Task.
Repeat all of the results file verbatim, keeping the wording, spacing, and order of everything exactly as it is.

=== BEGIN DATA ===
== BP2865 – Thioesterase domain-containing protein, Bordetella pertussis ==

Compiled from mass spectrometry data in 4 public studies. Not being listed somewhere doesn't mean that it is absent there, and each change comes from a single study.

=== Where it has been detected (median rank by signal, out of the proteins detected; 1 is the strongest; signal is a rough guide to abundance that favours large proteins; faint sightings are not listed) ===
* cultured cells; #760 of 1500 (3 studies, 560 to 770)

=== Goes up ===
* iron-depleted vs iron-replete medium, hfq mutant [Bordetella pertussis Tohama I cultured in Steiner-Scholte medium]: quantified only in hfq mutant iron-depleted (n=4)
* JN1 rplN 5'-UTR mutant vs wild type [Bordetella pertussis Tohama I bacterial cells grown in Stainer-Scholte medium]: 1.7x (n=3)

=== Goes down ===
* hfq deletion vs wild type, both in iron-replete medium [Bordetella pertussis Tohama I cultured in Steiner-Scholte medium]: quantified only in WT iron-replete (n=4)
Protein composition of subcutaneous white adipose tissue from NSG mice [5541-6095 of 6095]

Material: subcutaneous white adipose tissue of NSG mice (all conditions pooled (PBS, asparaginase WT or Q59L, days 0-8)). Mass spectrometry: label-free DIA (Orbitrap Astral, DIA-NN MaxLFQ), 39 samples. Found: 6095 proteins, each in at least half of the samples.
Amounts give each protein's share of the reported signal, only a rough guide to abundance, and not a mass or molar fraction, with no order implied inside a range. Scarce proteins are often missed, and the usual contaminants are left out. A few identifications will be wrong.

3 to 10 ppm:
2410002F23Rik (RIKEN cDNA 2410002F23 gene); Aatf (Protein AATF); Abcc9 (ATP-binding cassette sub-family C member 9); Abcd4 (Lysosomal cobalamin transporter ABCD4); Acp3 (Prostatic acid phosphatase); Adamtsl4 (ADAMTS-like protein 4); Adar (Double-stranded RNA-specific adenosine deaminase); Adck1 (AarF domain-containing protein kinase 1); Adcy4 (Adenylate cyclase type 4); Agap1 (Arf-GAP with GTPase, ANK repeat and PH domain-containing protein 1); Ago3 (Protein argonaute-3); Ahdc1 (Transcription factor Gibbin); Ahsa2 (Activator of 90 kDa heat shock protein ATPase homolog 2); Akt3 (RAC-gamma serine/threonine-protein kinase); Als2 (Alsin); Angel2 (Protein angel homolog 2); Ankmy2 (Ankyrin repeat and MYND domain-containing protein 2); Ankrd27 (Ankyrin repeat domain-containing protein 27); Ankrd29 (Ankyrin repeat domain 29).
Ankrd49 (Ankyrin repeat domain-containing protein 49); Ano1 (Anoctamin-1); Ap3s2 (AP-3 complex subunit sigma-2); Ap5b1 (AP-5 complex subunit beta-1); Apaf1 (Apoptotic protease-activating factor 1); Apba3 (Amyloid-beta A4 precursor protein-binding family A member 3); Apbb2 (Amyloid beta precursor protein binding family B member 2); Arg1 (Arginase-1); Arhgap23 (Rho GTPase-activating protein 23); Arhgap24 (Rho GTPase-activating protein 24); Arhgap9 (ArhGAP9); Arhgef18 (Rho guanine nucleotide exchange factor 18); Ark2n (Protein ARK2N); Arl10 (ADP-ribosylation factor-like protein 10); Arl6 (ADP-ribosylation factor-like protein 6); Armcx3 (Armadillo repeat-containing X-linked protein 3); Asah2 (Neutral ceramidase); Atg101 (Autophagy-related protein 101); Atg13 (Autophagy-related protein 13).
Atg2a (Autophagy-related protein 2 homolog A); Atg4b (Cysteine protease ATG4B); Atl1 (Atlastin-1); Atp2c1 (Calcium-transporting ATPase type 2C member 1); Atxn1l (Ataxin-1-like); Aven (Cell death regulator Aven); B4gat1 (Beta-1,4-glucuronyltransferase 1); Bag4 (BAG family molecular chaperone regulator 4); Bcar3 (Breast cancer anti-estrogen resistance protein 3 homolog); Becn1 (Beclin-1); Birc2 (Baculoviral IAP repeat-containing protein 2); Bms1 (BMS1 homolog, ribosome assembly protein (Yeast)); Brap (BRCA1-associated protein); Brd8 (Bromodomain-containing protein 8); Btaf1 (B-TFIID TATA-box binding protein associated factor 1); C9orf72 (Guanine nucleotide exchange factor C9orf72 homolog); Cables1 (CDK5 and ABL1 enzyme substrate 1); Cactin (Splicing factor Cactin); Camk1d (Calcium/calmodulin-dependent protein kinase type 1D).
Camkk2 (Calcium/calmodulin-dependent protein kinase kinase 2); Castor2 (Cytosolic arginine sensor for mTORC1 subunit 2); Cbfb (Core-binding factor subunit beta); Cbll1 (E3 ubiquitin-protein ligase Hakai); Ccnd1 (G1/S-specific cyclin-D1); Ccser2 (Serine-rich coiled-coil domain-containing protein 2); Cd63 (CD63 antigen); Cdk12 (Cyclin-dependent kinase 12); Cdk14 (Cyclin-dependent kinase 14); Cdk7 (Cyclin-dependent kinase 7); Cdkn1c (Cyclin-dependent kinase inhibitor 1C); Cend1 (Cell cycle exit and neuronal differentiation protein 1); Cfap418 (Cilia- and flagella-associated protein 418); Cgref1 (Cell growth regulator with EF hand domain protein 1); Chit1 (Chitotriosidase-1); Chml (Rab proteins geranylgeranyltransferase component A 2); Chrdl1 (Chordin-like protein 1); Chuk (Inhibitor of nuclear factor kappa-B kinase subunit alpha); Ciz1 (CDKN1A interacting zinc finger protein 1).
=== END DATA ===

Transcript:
== BP2865 – Thioesterase domain-containing protein, Bordetella pertussis ==

Compiled from mass spectrometry data in 4 public studies. Not being listed somewhere doesn't mean that it is absent there, and each change comes from a single study.

=== Where it has been detected (median rank by signal, out of the proteins detected; 1 is the strongest; signal is a rough guide to abundance that favours large proteins; faint sightings are not listed) ===
* cultured cells; #760 of 1500 (3 studies, 560 to 770)

=== Goes up ===
* iron-depleted vs iron-replete medium, hfq mutant [Bordetella pertussis Tohama I cultured in Steiner-Scholte medium]: quantified only in hfq mutant iron-depleted (n=4)
* JN1 rplN 5'-UTR mutant vs wild type [Bordetella pertussis Tohama I bacterial cells grown in Stainer-Scholte medium]: 1.7x (n=3)

=== Goes down ===
* hfq deletion vs wild type, both in iron-replete medium [Bordetella pertussis Tohama I cultured in Steiner-Scholte medium]: quantified only in WT iron-replete (n=4)
Protein composition of subcutaneous white adipose tissue from NSG mice [5541-6095 of 6095]

Material: subcutaneous white adipose tissue of NSG mice (all conditions pooled (PBS, asparaginase WT or Q59L, days 0-8)). Mass spectrometry: label-free DIA (Orbitrap Astral, DIA-NN MaxLFQ), 39 samples. Found: 6095 proteins, each in at least half of the samples.
Amounts give each protein's share of the reported signal, only a rough guide to abundance, and not a mass or molar fraction, with no order implied inside a range. Scarce proteins are often missed, and the usual contaminants are left out. A few identifications will be wrong.

3 to 10 ppm:
2410002F23Rik (RIKEN cDNA 2410002F23 gene); Aatf (Protein AATF); Abcc9 (ATP-binding cassette sub-family C member 9); Abcd4 (Lysosomal cobalamin transporter ABCD4); Acp3 (Prostatic acid phosphatase); Adamtsl4 (ADAMTS-like protein 4); Adar (Double-stranded RNA-specific adenosine deaminase); Adck1 (AarF domain-containing protein kinase 1); Adcy4 (Adenylate cyclase type 4); Agap1 (Arf-GAP with GTPase, ANK repeat and PH domain-containing protein 1); Ago3 (Protein argonaute-3); Ahdc1 (Transcription factor Gibbin); Ahsa2 (Activator of 90 kDa heat shock protein ATPase homolog 2); Akt3 (RAC-gamma serine/threonine-protein kinase); Als2 (Alsin); Angel2 (Protein angel homolog 2); Ankmy2 (Ankyrin repeat and MYND domain-containing protein 2); Ankrd27 (Ankyrin repeat domain-containing protein 27); Ankrd29 (Ankyrin repeat domain 29).
Ankrd49 (Ankyrin repeat domain-containing protein 49); Ano1 (Anoctamin-1); Ap3s2 (AP-3 complex subunit sigma-2); Ap5b1 (AP-5 complex subunit beta-1); Apaf1 (Apoptotic protease-activating factor 1); Apba3 (Amyloid-beta A4 precursor protein-binding family A member 3); Apbb2 (Amyloid beta precursor protein binding family B member 2); Arg1 (Arginase-1); Arhgap23 (Rho GTPase-activating protein 23); Arhgap24 (Rho GTPase-activating protein 24); Arhgap9 (ArhGAP9); Arhgef18 (Rho guanine nucleotide exchange factor 18); Ark2n (Protein ARK2N); Arl10 (ADP-ribosylation factor-like protein 10); Arl6 (ADP-ribosylation factor-like protein 6); Armcx3 (Armadillo repeat-containing X-linked protein 3); Asah2 (Neutral ceramidase); Atg101 (Autophagy-related protein 101); Atg13 (Autophagy-related protein 13).
Atg2a (Autophagy-related protein 2 homolog A); Atg4b (Cysteine protease ATG4B); Atl1 (Atlastin-1); Atp2c1 (Calcium-transporting ATPase type 2C member 1); Atxn1l (Ataxin-1-like); Aven (Cell death regulator Aven); B4gat1 (Beta-1,4-glucuronyltransferase 1); Bag4 (BAG family molecular chaperone regulator 4); Bcar3 (Breast cancer anti-estrogen resistance protein 3 homolog); Becn1 (Beclin-1); Birc2 (Baculoviral IAP repeat-containing protein 2); Bms1 (BMS1 homolog, ribosome assembly protein (Yeast)); Brap (BRCA1-associated protein); Brd8 (Bromodomain-containing protein 8); Btaf1 (B-TFIID TATA-box binding protein associated factor 1); C9orf72 (Guanine nucleotide exchange factor C9orf72 homolog); Cables1 (CDK5 and ABL1 enzyme substrate 1); Cactin (Splicing factor Cactin); Camk1d (Calcium/calmodulin-dependent protein kinase type 1D).
Camkk2 (Calcium/calmodulin-dependent protein kinase kinase 2); Castor2 (Cytosolic arginine sensor for mTORC1 subunit 2); Cbfb (Core-binding factor subunit beta); Cbll1 (E3 ubiquitin-protein ligase Hakai); Ccnd1 (G1/S-specific cyclin-D1); Ccser2 (Serine-rich coiled-coil domain-containing protein 2); Cd63 (CD63 antigen); Cdk12 (Cyclin-dependent kinase 12); Cdk14 (Cyclin-dependent kinase 14); Cdk7 (Cyclin-dependent kinase 7); Cdkn1c (Cyclin-dependent kinase inhibitor 1C); Cend1 (Cell cycle exit and neuronal differentiation protein 1); Cfap418 (Cilia- and flagella-associated protein 418); Cgref1 (Cell growth regulator with EF hand domain protein 1); Chit1 (Chitotriosidase-1); Chml (Rab proteins geranylgeranyltransferase component A 2); Chrdl1 (Chordin-like protein 1); Chuk (Inhibitor of nuclear factor kappa-B kinase subunit alpha); Ciz1 (CDKN1A interacting zinc finger protein 1).